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Re: Sinclair Dates-Edward III

 There are two English Kings who could and sometimes are called Edward the
Third. There was Edward the Confessor, King of England. (c1005-1066) and
Edward III, King of England. (1312-1377)
Edward IIII the King of England born 1312 was the first son of Edward II and
Isabella, daughter of Philip IV of France. He is most comely referred to as
Edward III

The war with Scotland in 1333 and 1334 partly caused the Hundred Years War
between England. Philip VI of France had aided the Scots. Edward and Philip
both had claims to the French throne in 1328, and after Philip had been
chosen king there was much dispute over what was owed by Edward to the King
of France for Edward's French fiefs.

Edward's part in the Hundred Years War lasted from 1338 to l360.

In 1346 Edward was about to lead an army to help the Earl of Derby who was
in command the English controlled French province of Gascony. Instead he
landed in Normandy near Cherbourg, he advanced almost to Paris. He moved
towards Calais, pursued closely by Philip VI; at Crécy, 24 August, he won an
absolute triumph over the French king's forces. He then besieged Calais for
almost a year. The town surrendered in August 1347. A Truce was called. Open
war broke out again in 1355. 1359-60, when, after trying to take Reims, he
concluded a treaty with the regent of France at Brétigny, 8 May 1360, which
yielded all the province of Aquitaine with Calais, Guines, and Ponthieu to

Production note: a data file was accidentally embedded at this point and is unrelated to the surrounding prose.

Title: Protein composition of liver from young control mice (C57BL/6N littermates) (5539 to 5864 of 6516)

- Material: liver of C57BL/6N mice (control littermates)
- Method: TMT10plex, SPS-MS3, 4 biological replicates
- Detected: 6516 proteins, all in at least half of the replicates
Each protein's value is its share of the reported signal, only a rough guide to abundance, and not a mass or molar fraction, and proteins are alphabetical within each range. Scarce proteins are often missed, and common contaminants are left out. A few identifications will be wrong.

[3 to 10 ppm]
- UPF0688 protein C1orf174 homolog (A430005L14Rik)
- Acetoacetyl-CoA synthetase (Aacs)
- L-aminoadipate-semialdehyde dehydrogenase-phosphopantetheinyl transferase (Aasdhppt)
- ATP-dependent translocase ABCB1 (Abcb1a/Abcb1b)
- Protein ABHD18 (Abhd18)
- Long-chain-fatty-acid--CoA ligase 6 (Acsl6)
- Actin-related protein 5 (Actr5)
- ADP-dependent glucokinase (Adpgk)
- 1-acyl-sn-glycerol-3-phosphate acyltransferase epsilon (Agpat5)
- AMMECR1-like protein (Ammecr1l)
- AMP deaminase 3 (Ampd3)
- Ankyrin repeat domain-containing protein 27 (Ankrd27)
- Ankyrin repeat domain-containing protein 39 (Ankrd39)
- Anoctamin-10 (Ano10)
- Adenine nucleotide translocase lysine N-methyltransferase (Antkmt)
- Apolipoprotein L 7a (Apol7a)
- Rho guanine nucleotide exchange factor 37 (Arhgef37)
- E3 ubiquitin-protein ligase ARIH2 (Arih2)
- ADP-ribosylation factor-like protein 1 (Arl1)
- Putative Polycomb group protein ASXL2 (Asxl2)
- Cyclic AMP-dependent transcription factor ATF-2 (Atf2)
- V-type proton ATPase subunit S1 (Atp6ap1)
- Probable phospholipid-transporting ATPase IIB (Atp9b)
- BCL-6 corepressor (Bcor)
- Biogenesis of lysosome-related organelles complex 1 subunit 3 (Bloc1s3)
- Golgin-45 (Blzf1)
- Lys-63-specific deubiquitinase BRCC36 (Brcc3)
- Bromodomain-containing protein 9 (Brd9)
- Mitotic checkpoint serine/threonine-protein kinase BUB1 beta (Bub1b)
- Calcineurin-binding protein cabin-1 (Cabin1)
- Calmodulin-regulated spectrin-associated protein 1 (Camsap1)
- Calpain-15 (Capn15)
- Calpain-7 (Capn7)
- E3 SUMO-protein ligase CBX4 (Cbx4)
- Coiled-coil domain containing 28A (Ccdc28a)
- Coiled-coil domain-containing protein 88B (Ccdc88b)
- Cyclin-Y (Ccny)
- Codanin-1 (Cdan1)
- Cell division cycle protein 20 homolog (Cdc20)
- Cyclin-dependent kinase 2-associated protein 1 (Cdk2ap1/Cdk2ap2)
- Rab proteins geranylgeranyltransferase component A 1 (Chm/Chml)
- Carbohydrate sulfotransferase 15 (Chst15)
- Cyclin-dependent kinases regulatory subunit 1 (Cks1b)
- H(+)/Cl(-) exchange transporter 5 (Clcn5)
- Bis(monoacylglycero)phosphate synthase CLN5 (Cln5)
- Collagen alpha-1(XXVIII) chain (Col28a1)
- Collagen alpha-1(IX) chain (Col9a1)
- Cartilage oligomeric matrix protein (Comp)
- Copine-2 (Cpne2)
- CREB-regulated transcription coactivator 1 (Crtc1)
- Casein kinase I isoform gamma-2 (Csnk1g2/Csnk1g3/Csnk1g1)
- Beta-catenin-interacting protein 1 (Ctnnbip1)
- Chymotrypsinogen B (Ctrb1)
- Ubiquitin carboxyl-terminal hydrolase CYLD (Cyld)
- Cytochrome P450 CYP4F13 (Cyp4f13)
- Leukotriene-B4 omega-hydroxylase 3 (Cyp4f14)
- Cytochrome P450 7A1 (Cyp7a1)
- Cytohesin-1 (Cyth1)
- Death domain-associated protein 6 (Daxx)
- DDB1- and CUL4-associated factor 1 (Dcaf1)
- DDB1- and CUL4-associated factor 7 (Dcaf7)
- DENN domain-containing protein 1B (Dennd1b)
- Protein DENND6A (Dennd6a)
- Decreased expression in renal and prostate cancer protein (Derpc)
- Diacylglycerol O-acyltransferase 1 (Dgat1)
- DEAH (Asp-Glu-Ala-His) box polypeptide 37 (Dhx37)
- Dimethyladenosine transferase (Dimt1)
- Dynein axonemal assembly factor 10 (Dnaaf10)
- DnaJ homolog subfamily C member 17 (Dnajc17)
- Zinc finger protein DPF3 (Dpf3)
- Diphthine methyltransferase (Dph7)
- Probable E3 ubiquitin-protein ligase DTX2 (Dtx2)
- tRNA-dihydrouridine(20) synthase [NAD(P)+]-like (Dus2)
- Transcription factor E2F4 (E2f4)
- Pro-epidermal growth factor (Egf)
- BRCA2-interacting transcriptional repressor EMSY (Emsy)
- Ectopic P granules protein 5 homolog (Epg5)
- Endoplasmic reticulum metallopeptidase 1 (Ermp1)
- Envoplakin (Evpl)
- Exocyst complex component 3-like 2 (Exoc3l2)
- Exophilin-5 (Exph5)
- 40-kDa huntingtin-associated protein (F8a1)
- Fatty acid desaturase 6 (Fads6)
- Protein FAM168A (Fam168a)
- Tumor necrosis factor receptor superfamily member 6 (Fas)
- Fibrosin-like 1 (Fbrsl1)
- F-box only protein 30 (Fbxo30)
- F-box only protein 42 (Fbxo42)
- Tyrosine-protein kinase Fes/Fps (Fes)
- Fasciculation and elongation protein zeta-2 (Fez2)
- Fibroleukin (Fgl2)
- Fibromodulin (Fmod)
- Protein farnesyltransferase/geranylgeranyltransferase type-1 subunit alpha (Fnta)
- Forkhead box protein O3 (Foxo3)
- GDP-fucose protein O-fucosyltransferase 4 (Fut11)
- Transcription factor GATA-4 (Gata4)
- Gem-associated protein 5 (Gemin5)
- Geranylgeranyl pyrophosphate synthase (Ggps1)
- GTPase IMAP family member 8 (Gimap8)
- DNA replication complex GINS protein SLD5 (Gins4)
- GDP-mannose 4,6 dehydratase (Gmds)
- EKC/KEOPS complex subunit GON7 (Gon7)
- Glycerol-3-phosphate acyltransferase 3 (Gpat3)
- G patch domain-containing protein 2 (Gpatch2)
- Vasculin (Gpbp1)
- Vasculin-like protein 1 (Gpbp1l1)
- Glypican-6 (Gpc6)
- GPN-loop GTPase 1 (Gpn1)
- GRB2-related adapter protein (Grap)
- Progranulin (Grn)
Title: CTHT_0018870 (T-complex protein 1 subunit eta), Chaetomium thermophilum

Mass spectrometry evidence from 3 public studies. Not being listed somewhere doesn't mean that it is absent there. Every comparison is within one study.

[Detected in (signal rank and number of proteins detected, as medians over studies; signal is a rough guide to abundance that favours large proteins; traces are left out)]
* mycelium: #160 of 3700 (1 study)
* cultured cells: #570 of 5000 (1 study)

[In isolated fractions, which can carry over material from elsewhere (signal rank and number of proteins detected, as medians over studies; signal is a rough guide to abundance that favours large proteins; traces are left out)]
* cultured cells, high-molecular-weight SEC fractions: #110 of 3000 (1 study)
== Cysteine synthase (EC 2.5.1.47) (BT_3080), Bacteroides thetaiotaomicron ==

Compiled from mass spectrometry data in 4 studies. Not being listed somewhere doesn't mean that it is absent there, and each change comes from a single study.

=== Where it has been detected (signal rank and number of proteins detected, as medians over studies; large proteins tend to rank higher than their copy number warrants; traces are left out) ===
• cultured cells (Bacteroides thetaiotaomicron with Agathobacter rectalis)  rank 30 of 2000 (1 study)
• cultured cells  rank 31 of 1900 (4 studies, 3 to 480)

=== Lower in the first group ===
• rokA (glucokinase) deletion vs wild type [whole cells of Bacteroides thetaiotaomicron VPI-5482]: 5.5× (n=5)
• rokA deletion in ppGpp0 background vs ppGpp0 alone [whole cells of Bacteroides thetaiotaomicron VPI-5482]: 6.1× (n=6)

The Quarterman   timeline refers to six Sinclairs accompanying him to
Normandy. The Clan Trust Time line improves on that it states "Six English
Sinclair generals with him" and gives the reference of Laurel Fechner.  I
can find no other references. Hopefully someone will provide them.

The nature of English society was transformed greatly during Edward's reign.
Feudalism degenerated as mercantilism emerged: the nobility was transformed
from a large body with relatively small land holdings to a small body that
held great lands and wealth. Paid troops replaced feudal obligations as the
means of raising armies. Parliament formally divided into two houses the
upper representing the nobility and high clergy with the lower representing
the middle classes. Parliament met frequently to finance Edward's wars and
pass statutes.


----- Original Message -----
From: "John S. Quarterman" <jsq@quarterman.com>
To: <sinclair@quarterman.org>
Sent: Thursday, July 11, 2002 9:04 AM
Subject: Sinclair Dates

>    [1]Tomorrow:
>    July 12
>    100 B.C.: Julius Caesar born,

[ Excess quotations omitted. ]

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